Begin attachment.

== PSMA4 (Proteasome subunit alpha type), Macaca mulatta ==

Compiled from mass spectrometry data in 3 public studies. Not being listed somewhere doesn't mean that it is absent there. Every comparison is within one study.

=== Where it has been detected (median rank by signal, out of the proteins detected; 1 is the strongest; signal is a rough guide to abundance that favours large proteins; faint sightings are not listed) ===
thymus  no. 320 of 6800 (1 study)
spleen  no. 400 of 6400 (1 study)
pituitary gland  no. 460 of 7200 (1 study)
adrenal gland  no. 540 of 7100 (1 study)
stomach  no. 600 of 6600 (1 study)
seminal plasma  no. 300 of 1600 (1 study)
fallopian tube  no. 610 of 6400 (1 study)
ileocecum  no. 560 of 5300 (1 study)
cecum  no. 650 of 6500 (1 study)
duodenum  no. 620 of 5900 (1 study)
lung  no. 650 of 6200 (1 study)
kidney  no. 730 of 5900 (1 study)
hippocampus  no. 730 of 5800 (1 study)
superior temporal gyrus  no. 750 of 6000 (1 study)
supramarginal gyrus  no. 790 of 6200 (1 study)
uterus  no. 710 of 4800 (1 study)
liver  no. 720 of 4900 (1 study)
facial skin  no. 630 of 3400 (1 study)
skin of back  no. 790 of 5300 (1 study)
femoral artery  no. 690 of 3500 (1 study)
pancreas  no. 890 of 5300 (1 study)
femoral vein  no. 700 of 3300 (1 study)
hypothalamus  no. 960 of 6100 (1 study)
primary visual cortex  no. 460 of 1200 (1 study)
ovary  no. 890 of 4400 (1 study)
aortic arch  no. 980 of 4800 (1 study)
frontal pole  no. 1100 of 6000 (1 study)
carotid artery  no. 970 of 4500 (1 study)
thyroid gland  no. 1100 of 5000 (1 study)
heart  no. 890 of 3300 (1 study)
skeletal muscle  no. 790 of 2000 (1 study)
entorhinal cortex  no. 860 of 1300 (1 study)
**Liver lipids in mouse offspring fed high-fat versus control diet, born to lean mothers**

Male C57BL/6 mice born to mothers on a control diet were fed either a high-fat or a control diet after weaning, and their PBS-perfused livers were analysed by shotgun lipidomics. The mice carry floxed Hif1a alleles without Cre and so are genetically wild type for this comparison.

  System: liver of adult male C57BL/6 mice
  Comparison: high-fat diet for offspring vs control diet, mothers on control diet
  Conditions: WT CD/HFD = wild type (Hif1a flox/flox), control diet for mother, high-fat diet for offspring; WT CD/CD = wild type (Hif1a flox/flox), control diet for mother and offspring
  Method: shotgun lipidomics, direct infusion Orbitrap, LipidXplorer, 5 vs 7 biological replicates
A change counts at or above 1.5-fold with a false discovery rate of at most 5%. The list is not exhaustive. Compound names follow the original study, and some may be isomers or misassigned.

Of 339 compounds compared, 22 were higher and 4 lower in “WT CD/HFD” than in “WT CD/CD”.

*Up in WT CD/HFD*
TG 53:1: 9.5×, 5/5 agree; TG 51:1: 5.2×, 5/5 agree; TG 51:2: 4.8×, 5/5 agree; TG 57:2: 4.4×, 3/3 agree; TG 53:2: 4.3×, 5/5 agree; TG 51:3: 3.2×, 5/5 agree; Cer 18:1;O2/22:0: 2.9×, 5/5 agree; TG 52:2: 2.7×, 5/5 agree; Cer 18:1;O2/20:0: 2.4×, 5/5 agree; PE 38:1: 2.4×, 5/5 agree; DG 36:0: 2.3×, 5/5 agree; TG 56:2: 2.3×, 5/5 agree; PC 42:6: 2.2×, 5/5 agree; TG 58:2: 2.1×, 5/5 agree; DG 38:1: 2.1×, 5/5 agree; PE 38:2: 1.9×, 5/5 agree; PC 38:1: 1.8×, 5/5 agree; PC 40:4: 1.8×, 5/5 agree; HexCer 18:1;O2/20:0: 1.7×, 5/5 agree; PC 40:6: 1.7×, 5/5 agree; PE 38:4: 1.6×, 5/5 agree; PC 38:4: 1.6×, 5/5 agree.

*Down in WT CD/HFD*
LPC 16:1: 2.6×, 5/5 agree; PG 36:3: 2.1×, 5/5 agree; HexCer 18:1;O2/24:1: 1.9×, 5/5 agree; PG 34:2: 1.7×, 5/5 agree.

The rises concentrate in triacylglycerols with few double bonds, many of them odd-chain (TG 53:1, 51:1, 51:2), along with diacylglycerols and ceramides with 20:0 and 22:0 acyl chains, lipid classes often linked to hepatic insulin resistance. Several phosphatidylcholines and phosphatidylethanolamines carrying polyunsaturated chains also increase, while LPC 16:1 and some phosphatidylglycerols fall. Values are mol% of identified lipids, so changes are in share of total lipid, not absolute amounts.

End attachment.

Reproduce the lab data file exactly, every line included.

== PSMA4 (Proteasome subunit alpha type), Macaca mulatta ==

Compiled from mass spectrometry data in 3 public studies. Not being listed somewhere doesn't mean that it is absent there. Every comparison is within one study.

=== Where it has been detected (median rank by signal, out of the proteins detected; 1 is the strongest; signal is a rough guide to abundance that favours large proteins; faint sightings are not listed) ===
thymus  no. 320 of 6800 (1 study)
spleen  no. 400 of 6400 (1 study)
pituitary gland  no. 460 of 7200 (1 study)
adrenal gland  no. 540 of 7100 (1 study)
stomach  no. 600 of 6600 (1 study)
seminal plasma  no. 300 of 1600 (1 study)
fallopian tube  no. 610 of 6400 (1 study)
ileocecum  no. 560 of 5300 (1 study)
cecum  no. 650 of 6500 (1 study)
duodenum  no. 620 of 5900 (1 study)
lung  no. 650 of 6200 (1 study)
kidney  no. 730 of 5900 (1 study)
hippocampus  no. 730 of 5800 (1 study)
superior temporal gyrus  no. 750 of 6000 (1 study)
supramarginal gyrus  no. 790 of 6200 (1 study)
uterus  no. 710 of 4800 (1 study)
liver  no. 720 of 4900 (1 study)
facial skin  no. 630 of 3400 (1 study)
skin of back  no. 790 of 5300 (1 study)
femoral artery  no. 690 of 3500 (1 study)
pancreas  no. 890 of 5300 (1 study)
femoral vein  no. 700 of 3300 (1 study)
hypothalamus  no. 960 of 6100 (1 study)
primary visual cortex  no. 460 of 1200 (1 study)
ovary  no. 890 of 4400 (1 study)
aortic arch  no. 980 of 4800 (1 study)
frontal pole  no. 1100 of 6000 (1 study)
carotid artery  no. 970 of 4500 (1 study)
thyroid gland  no. 1100 of 5000 (1 study)
heart  no. 890 of 3300 (1 study)
skeletal muscle  no. 790 of 2000 (1 study)
entorhinal cortex  no. 860 of 1300 (1 study)
**Liver lipids in mouse offspring fed high-fat versus control diet, born to lean mothers**

Male C57BL/6 mice born to mothers on a control diet were fed either a high-fat or a control diet after weaning, and their PBS-perfused livers were analysed by shotgun lipidomics. The mice carry floxed Hif1a alleles without Cre and so are genetically wild type for this comparison.

  System: liver of adult male C57BL/6 mice
  Comparison: high-fat diet for offspring vs control diet, mothers on control diet
  Conditions: WT CD/HFD = wild type (Hif1a flox/flox), control diet for mother, high-fat diet for offspring; WT CD/CD = wild type (Hif1a flox/flox), control diet for mother and offspring
  Method: shotgun lipidomics, direct infusion Orbitrap, LipidXplorer, 5 vs 7 biological replicates
A change counts at or above 1.5-fold with a false discovery rate of at most 5%. The list is not exhaustive. Compound names follow the original study, and some may be isomers or misassigned.

Of 339 compounds compared, 22 were higher and 4 lower in “WT CD/HFD” than in “WT CD/CD”.

*Up in WT CD/HFD*
TG 53:1: 9.5×, 5/5 agree; TG 51:1: 5.2×, 5/5 agree; TG 51:2: 4.8×, 5/5 agree; TG 57:2: 4.4×, 3/3 agree; TG 53:2: 4.3×, 5/5 agree; TG 51:3: 3.2×, 5/5 agree; Cer 18:1;O2/22:0: 2.9×, 5/5 agree; TG 52:2: 2.7×, 5/5 agree; Cer 18:1;O2/20:0: 2.4×, 5/5 agree; PE 38:1: 2.4×, 5/5 agree; DG 36:0: 2.3×, 5/5 agree; TG 56:2: 2.3×, 5/5 agree; PC 42:6: 2.2×, 5/5 agree; TG 58:2: 2.1×, 5/5 agree; DG 38:1: 2.1×, 5/5 agree; PE 38:2: 1.9×, 5/5 agree; PC 38:1: 1.8×, 5/5 agree; PC 40:4: 1.8×, 5/5 agree; HexCer 18:1;O2/20:0: 1.7×, 5/5 agree; PC 40:6: 1.7×, 5/5 agree; PE 38:4: 1.6×, 5/5 agree; PC 38:4: 1.6×, 5/5 agree.

*Down in WT CD/HFD*
LPC 16:1: 2.6×, 5/5 agree; PG 36:3: 2.1×, 5/5 agree; HexCer 18:1;O2/24:1: 1.9×, 5/5 agree; PG 34:2: 1.7×, 5/5 agree.

The rises concentrate in triacylglycerols with few double bonds, many of them odd-chain (TG 53:1, 51:1, 51:2), along with diacylglycerols and ceramides with 20:0 and 22:0 acyl chains, lipid classes often linked to hepatic insulin resistance. Several phosphatidylcholines and phosphatidylethanolamines carrying polyunsaturated chains also increase, while LPC 16:1 and some phosphatidylglycerols fall. Values are mol% of identified lipids, so changes are in share of total lipid, not absolute amounts.